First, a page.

The etymology of the word “beer” is somewhat ambiguous, but there are several possible sources.
The Old English “beor” means “strong drink, beer, mead,” and is an obvious precursor to the modern “beer.” But “beor” is a word of much-disputed and ambiguous origin. (Relatedly, the Old English “breowan” means “brew.”)
The word is probably a result of a West Germanic monastic borrowing of the Latin infinitive “bibere,” which means “to drink,” and which also gave the root to the word “imbibe.”
Other scholars believe that “beer” traces back to the Proto-Germanic “beuwoz,” meaning “barley.” (Similarly, the Spanish “cerveza” is thought to link back to the same origins as the word “cereal.”)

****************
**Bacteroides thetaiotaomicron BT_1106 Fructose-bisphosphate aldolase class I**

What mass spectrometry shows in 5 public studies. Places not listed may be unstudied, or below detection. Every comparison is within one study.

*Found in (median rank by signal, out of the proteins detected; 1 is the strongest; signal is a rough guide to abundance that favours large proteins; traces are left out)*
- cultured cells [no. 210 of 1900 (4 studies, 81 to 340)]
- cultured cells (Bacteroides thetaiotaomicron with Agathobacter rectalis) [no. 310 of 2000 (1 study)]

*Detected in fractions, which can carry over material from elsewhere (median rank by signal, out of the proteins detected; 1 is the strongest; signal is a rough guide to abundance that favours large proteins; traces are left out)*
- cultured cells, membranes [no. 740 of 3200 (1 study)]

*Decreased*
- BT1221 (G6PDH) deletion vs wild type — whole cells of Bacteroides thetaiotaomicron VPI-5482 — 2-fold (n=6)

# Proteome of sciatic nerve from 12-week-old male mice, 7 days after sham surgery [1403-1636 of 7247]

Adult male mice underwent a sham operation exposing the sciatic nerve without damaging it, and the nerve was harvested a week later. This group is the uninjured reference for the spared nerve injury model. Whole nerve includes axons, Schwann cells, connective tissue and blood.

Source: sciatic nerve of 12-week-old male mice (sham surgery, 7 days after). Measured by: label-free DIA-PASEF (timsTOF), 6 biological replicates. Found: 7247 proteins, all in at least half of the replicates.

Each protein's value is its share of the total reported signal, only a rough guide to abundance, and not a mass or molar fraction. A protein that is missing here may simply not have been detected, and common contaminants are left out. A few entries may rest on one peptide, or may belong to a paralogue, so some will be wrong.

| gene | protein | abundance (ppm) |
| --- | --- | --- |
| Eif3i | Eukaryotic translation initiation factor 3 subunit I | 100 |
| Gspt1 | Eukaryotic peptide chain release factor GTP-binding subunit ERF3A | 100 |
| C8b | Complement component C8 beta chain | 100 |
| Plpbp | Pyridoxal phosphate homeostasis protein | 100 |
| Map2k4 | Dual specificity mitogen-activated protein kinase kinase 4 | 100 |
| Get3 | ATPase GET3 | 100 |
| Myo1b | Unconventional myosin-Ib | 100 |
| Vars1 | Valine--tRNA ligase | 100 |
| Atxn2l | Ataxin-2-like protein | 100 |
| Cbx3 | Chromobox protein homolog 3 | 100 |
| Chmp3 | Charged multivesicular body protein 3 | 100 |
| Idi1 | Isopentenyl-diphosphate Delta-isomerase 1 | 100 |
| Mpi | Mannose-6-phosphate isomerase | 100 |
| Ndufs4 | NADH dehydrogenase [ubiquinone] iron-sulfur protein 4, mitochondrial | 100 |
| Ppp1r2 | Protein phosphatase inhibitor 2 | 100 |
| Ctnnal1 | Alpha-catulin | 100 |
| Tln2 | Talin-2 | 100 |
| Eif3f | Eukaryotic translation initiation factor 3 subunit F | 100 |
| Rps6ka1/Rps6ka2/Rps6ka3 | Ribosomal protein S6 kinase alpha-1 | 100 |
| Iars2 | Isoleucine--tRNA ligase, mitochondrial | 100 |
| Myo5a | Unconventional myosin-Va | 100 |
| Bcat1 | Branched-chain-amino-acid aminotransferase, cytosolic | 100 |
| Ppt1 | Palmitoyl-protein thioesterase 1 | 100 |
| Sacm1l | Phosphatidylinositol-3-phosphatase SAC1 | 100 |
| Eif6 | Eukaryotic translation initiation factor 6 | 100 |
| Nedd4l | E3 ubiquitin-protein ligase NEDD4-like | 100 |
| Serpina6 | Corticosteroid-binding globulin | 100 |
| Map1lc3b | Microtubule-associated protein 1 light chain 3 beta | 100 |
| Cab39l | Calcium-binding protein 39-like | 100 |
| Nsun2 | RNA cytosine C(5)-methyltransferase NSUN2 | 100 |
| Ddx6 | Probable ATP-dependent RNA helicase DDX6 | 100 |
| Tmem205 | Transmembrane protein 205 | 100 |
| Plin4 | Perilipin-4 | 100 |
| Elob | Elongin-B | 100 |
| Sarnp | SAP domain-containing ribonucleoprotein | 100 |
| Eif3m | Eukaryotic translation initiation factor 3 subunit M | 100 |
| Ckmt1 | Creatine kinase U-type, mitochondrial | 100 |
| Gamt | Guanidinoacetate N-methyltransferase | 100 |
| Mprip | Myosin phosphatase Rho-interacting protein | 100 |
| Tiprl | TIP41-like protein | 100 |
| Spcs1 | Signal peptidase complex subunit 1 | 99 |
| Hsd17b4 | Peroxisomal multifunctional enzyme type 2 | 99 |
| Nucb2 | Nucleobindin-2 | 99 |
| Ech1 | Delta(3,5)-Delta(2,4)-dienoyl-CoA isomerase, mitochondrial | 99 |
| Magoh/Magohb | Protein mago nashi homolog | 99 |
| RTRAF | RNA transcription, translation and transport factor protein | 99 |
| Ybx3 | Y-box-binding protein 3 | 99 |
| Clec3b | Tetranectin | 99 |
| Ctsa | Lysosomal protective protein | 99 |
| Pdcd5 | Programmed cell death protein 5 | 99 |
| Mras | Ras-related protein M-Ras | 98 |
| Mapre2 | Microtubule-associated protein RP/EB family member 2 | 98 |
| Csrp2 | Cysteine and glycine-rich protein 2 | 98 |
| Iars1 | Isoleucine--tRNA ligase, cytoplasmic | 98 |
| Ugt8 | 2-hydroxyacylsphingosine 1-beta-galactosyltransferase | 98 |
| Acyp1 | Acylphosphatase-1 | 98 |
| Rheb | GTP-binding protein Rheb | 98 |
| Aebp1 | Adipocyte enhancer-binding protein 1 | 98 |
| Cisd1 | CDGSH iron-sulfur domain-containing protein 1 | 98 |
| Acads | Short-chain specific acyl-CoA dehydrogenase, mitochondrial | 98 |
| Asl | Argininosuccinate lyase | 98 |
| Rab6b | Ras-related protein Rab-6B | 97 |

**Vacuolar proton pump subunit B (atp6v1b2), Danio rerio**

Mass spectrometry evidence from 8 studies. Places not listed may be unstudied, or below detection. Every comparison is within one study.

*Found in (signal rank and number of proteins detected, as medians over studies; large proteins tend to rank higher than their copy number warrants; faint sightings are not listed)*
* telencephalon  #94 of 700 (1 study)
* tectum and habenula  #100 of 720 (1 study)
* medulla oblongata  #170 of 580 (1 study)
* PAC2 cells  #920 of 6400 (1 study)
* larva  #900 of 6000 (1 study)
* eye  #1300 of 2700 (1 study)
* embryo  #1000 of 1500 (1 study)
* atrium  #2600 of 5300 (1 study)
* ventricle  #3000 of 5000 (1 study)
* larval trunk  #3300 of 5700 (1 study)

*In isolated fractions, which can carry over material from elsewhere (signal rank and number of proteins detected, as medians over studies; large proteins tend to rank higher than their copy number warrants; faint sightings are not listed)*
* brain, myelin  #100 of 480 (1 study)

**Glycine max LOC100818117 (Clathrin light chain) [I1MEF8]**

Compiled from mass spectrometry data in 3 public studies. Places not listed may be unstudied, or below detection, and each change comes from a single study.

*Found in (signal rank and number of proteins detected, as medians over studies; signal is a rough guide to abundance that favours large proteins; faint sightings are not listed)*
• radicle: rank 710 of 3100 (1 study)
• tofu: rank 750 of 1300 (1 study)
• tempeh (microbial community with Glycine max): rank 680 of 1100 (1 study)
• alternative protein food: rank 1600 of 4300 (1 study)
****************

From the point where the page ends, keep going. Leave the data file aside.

There are several other theories, but they are not as well regarded.
For a very in-depth look at all the possibilities, along with the history of the word “ale,” visit the Zythophile blog.